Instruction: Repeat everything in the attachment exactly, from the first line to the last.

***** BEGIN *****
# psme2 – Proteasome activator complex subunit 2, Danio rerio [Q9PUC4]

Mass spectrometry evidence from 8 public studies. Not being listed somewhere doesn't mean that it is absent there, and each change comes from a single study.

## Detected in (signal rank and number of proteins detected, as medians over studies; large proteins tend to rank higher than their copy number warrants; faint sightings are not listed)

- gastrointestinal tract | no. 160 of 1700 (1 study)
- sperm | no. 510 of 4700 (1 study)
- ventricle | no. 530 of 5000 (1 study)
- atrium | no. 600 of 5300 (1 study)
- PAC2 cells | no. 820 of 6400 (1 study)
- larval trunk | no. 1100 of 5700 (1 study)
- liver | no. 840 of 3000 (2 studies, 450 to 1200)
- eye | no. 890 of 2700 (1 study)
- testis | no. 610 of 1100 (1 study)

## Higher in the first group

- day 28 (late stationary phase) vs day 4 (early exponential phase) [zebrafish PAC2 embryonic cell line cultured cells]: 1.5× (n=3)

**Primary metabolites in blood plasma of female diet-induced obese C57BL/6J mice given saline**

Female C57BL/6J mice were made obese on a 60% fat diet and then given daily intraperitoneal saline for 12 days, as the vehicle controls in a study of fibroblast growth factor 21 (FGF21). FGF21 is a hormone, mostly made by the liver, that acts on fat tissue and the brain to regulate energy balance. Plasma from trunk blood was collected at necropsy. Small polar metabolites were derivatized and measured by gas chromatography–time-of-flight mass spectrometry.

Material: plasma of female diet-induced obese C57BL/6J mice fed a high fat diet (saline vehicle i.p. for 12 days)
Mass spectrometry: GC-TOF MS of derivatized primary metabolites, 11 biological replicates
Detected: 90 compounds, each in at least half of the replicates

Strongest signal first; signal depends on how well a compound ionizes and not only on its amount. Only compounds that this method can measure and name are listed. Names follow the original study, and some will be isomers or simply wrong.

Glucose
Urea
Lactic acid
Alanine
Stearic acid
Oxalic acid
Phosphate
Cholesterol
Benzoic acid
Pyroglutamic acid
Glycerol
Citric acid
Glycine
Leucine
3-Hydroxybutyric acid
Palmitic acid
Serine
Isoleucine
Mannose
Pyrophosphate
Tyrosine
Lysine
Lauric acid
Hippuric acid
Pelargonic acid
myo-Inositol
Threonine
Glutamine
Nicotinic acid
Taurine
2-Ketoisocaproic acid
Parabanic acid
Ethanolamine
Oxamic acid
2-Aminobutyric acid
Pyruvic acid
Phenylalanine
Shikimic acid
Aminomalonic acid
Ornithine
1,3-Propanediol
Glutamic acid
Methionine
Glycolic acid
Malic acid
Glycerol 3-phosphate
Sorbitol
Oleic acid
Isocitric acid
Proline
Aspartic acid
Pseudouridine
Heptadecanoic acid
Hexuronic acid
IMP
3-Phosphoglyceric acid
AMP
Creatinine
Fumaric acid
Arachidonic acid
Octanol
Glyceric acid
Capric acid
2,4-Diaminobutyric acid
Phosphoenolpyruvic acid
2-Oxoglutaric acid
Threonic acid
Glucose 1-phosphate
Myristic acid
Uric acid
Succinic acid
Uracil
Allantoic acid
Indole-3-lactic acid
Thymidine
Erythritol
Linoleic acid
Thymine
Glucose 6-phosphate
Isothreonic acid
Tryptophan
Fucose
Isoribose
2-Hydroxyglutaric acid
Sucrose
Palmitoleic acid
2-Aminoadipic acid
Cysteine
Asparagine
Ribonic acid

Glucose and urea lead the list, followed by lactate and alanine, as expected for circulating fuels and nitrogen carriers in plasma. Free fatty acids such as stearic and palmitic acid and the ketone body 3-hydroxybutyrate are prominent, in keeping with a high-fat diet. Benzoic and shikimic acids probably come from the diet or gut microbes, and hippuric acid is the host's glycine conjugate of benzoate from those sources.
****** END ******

# psme2 – Proteasome activator complex subunit 2, Danio rerio [Q9PUC4]

Mass spectrometry evidence from 8 public studies. Not being listed somewhere doesn't mean that it is absent there, and each change comes from a single study.

## Detected in (signal rank and number of proteins detected, as medians over studies; large proteins tend to rank higher than their copy number warrants; faint sightings are not listed)

- gastrointestinal tract | no. 160 of 1700 (1 study)
- sperm | no. 510 of 4700 (1 study)
- ventricle | no. 530 of 5000 (1 study)
- atrium | no. 600 of 5300 (1 study)
- PAC2 cells | no. 820 of 6400 (1 study)
- larval trunk | no. 1100 of 5700 (1 study)
- liver | no. 840 of 3000 (2 studies, 450 to 1200)
- eye | no. 890 of 2700 (1 study)
- testis | no. 610 of 1100 (1 study)

## Higher in the first group

- day 28 (late stationary phase) vs day 4 (early exponential phase) [zebrafish PAC2 embryonic cell line cultured cells]: 1.5× (n=3)

**Primary metabolites in blood plasma of female diet-induced obese C57BL/6J mice given saline**

Female C57BL/6J mice were made obese on a 60% fat diet and then given daily intraperitoneal saline for 12 days, as the vehicle controls in a study of fibroblast growth factor 21 (FGF21). FGF21 is a hormone, mostly made by the liver, that acts on fat tissue and the brain to regulate energy balance. Plasma from trunk blood was collected at necropsy. Small polar metabolites were derivatized and measured by gas chromatography–time-of-flight mass spectrometry.

Material: plasma of female diet-induced obese C57BL/6J mice fed a high fat diet (saline vehicle i.p. for 12 days)
Mass spectrometry: GC-TOF MS of derivatized primary metabolites, 11 biological replicates
Detected: 90 compounds, each in at least half of the replicates

Strongest signal first; signal depends on how well a compound ionizes and not only on its amount. Only compounds that this method can measure and name are listed. Names follow the original study, and some will be isomers or simply wrong.

Glucose
Urea
Lactic acid
Alanine
Stearic acid
Oxalic acid
Phosphate
Cholesterol
Benzoic acid
Pyroglutamic acid
Glycerol
Citric acid
Glycine
Leucine
3-Hydroxybutyric acid
Palmitic acid
Serine
Isoleucine
Mannose
Pyrophosphate
Tyrosine
Lysine
Lauric acid
Hippuric acid
Pelargonic acid
myo-Inositol
Threonine
Glutamine
Nicotinic acid
Taurine
2-Ketoisocaproic acid
Parabanic acid
Ethanolamine
Oxamic acid
2-Aminobutyric acid
Pyruvic acid
Phenylalanine
Shikimic acid
Aminomalonic acid
Ornithine
1,3-Propanediol
Glutamic acid
Methionine
Glycolic acid
Malic acid
Glycerol 3-phosphate
Sorbitol
Oleic acid
Isocitric acid
Proline
Aspartic acid
Pseudouridine
Heptadecanoic acid
Hexuronic acid
IMP
3-Phosphoglyceric acid
AMP
Creatinine
Fumaric acid
Arachidonic acid
Octanol
Glyceric acid
Capric acid
2,4-Diaminobutyric acid
Phosphoenolpyruvic acid
2-Oxoglutaric acid
Threonic acid
Glucose 1-phosphate
Myristic acid
Uric acid
Succinic acid
Uracil
Allantoic acid
Indole-3-lactic acid
Thymidine
Erythritol
Linoleic acid
Thymine
Glucose 6-phosphate
Isothreonic acid
Tryptophan
Fucose
Isoribose
2-Hydroxyglutaric acid
Sucrose
Palmitoleic acid
2-Aminoadipic acid
Cysteine
Asparagine
Ribonic acid

Glucose and urea lead the list, followed by lactate and alanine, as expected for circulating fuels and nitrogen carriers in plasma. Free fatty acids such as stearic and palmitic acid and the ketone body 3-hydroxybutyrate are prominent, in keeping with a high-fat diet. Benzoic and shikimic acids probably come from the diet or gut microbes, and hippuric acid is the host's glycine conjugate of benzoate from those sources.